# Relation Isomorphism Preserves Transitivity

## Theorem

Let $\left({S, \mathcal R_1}\right)$ and $\left({T, \mathcal R_2}\right)$ be relational structures.

Let $\left({S, \mathcal R_1}\right)$ and $\left({T, \mathcal R_2}\right)$ be (relationally) isomorphic.

Then $\mathcal R_1$ is a transitive relation if and only if $\mathcal R_2$ is a transitive relation.

## Proof

Let $\phi: S \to T$ be a relation isomorphism.

By Inverse of Relation Isomorphism is Relation Isomorphism it follows that $\phi^{-1}: T \to S$ is also a relation isomorphism.

Without loss of generality, it is therefore sufficient to prove only that if $\mathcal R_1$ is transitive, then $\mathcal R_2$ is also transitive.

So, suppose $\mathcal R_1$ is a transitive relation.

Let $y_1, y_2, y_3 \in T$ such that $y_1 \mathrel {\mathcal R_2} y_2$ and $y_2 \mathrel {\mathcal R_2} y_3$.

Let $x_1 = \phi^{-1} \left({y_1}\right)$, $x_2 = \phi^{-1} \left({y_2}\right)$ and $x_3 = \phi^{-1} \left({y_3}\right)$.

As $\phi$ is a bijection it follows from Inverse Element of Bijection that:

- $y_1 = \phi \left({x_1}\right)$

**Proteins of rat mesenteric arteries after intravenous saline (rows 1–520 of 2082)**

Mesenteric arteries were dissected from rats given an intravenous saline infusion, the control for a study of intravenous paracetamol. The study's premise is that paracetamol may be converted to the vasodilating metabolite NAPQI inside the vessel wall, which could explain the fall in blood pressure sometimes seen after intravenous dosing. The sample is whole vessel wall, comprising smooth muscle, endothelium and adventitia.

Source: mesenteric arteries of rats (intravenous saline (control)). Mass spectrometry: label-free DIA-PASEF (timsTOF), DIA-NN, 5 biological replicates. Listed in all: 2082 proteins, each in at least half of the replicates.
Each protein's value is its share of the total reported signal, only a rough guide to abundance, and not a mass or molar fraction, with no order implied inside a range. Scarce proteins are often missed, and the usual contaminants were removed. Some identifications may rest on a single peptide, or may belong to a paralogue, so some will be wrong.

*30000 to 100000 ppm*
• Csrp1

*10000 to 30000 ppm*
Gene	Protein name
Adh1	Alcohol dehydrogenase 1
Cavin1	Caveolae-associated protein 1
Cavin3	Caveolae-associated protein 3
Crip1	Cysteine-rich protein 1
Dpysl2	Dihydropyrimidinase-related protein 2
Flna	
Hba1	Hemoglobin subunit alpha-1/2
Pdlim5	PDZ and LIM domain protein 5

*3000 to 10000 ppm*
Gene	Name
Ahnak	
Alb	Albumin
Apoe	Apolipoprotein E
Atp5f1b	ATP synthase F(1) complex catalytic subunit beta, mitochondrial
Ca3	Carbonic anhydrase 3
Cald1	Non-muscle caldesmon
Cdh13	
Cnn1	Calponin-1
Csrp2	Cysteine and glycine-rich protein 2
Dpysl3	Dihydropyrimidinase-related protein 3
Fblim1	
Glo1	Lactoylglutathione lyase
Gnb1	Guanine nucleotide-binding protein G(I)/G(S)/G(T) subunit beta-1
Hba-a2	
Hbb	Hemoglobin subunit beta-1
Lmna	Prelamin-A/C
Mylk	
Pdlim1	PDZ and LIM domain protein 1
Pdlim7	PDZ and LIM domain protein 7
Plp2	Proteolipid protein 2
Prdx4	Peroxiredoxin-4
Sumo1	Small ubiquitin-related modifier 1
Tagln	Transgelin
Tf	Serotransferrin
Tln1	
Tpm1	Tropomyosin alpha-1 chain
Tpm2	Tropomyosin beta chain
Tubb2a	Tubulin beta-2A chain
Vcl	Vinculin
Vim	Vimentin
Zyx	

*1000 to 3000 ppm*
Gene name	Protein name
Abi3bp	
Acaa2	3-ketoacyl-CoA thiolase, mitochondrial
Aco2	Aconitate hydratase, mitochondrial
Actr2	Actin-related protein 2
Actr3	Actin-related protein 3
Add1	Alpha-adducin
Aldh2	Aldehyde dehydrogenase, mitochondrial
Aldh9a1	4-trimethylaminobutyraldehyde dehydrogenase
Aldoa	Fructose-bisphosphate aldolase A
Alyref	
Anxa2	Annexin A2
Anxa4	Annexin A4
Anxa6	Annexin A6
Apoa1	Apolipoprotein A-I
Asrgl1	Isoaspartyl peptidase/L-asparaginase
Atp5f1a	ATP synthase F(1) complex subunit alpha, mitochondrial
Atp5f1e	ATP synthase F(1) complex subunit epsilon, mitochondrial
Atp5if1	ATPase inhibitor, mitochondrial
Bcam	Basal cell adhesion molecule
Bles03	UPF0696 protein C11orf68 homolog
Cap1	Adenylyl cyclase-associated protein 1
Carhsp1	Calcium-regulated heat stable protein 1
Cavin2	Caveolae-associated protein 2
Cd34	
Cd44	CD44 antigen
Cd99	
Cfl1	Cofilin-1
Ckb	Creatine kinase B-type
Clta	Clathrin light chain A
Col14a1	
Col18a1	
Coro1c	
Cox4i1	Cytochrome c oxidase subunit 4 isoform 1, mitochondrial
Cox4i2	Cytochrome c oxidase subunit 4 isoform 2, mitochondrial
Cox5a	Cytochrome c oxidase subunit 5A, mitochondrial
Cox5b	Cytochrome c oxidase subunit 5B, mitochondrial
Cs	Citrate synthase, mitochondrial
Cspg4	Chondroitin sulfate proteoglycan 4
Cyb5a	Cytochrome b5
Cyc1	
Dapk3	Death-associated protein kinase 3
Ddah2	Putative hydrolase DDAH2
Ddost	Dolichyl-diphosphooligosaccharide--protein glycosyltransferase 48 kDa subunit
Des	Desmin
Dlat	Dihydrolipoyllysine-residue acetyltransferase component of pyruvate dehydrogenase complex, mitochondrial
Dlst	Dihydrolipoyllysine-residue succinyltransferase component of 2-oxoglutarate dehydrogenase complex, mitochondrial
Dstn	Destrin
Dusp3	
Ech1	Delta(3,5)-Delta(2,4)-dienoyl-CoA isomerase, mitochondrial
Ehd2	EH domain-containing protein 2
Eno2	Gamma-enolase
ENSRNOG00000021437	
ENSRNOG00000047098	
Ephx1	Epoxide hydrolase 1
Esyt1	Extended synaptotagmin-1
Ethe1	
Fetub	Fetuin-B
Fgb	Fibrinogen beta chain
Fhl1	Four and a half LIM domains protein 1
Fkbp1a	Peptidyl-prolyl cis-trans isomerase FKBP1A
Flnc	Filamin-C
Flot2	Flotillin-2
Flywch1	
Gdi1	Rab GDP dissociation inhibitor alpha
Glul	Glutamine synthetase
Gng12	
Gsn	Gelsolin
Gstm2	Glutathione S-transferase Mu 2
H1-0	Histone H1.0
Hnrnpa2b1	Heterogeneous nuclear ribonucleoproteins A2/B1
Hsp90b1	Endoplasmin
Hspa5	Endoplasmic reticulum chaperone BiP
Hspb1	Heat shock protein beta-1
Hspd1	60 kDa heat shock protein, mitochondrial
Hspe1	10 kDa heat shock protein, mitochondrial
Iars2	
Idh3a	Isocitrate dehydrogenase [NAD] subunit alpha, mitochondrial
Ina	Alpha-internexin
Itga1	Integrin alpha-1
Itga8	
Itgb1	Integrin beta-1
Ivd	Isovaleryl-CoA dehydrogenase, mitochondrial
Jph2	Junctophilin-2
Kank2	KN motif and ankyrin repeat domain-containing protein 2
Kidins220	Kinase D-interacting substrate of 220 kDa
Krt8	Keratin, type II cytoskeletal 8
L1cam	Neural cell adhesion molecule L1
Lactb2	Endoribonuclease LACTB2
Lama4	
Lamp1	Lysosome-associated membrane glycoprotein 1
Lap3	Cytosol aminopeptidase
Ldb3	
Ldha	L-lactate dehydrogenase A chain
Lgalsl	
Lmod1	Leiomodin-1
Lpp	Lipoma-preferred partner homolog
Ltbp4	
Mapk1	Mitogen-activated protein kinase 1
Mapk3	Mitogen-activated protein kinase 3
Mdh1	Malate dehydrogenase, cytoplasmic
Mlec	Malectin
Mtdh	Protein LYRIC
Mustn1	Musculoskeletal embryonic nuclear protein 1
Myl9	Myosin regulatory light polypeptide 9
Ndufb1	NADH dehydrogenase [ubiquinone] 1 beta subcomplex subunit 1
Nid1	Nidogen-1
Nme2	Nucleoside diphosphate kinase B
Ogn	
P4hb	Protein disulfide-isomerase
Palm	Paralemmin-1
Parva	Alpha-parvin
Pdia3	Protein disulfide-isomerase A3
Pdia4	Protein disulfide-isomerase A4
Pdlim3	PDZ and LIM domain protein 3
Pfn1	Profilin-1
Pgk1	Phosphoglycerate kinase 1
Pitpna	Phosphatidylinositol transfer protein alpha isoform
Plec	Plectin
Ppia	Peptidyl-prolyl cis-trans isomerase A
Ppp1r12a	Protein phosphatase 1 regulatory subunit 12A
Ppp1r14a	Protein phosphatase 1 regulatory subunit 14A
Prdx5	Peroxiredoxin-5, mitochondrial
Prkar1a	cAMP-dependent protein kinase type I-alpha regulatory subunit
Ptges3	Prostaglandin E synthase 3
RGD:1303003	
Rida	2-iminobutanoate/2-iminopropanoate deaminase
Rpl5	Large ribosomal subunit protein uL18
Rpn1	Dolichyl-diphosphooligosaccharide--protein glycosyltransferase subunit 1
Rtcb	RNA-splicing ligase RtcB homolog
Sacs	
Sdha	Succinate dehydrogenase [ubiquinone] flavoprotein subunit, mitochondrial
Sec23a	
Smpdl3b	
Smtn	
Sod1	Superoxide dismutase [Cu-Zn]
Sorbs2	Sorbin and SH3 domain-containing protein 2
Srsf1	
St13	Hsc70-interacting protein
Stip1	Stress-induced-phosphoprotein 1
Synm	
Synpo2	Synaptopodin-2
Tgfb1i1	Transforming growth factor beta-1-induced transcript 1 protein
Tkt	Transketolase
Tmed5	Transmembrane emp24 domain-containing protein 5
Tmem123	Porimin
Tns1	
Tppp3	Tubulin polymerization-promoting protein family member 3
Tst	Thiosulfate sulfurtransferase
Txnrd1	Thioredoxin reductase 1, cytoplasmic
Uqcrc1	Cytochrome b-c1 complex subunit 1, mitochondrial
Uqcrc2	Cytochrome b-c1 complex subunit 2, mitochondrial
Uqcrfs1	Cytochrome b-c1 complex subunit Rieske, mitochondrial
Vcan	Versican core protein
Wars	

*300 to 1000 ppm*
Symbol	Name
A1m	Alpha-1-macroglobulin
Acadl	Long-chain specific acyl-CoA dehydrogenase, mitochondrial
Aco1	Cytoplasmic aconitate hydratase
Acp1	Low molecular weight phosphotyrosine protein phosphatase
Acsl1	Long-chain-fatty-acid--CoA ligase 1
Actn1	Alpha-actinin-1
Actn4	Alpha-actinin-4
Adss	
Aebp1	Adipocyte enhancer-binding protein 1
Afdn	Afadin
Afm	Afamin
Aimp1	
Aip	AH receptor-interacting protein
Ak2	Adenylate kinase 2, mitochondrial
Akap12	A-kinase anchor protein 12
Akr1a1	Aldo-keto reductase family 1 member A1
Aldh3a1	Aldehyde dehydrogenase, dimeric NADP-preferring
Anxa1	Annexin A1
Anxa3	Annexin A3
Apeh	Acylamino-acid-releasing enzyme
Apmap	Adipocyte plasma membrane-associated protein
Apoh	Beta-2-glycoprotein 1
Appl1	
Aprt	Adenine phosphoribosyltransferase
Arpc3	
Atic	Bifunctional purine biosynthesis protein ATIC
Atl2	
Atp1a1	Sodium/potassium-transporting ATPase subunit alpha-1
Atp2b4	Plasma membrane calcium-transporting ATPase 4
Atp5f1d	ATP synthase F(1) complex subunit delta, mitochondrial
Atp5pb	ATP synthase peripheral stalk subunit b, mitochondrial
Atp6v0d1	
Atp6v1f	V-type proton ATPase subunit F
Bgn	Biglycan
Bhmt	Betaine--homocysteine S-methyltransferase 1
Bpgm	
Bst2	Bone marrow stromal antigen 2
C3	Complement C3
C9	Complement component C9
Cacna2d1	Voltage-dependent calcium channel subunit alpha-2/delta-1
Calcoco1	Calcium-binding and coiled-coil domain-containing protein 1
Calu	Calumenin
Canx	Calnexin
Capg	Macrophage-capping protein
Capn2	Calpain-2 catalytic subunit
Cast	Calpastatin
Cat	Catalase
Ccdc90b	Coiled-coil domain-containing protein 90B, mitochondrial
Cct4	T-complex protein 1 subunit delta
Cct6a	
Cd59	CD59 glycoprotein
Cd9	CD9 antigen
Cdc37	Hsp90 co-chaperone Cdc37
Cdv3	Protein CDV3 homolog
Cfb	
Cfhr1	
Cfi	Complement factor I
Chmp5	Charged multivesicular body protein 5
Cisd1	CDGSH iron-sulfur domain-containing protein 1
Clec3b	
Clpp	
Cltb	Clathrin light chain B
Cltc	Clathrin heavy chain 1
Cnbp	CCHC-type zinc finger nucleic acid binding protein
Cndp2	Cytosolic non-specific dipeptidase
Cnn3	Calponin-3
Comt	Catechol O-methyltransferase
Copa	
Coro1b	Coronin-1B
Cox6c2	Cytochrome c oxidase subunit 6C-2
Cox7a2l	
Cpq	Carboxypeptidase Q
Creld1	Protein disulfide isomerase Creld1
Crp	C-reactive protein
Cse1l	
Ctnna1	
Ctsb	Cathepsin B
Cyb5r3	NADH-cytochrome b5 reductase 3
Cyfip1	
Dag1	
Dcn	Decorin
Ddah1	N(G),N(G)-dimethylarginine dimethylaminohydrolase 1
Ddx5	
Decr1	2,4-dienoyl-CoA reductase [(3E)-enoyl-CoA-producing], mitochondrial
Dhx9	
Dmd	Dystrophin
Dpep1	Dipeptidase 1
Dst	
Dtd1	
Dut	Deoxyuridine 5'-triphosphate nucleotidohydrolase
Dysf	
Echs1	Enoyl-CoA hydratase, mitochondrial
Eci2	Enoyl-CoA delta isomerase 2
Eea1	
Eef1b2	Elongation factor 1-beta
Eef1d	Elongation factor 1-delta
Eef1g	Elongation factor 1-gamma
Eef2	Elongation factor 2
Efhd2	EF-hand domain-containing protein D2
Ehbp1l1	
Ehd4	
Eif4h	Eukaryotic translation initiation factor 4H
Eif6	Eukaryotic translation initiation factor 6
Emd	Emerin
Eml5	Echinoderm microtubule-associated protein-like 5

- $y_2 = \phi \left({x_2}\right)$
- $y_3 = \phi \left({x_3}\right)$

As $\phi^{-1}$ is a relation isomorphism it follows that:

- $x_1 = \phi^{-1} \left({y_1}\right) \mathrel {\mathcal R_1} \phi^{-1} \left({y_2}\right) = x_2$
- $x_2 = \phi^{-1} \left({y_2}\right) \mathrel {\mathcal R_1} \phi^{-1} \left({y_3}\right) = x_3$

As $\mathcal R_1$ is a transitive relation it follows that:

- $x_1 \mathrel {\mathcal R_1} x_3$

As $\phi$ is a relation isomorphism it follows that:

- $y_1 = \phi \left({x_1}\right) \mathrel {\mathcal R_2} \phi \left({x_3}\right) = y_3$

Hence if $y_1 \mathrel {\mathcal R_2} y_2$ and $y_2 \mathrel {\mathcal R_2} y_3$, then also:

- $y_1 \mathrel {\mathcal R_2} y_3$

Hence, $\mathcal R_2$ is a transitive relation, by definition.

Hence the result.

$\blacksquare$

## Sources

- 1965: Seth Warner:
*Modern Algebra*... (previous) ... (next): Exercise $14.9 \ \text{(c)}$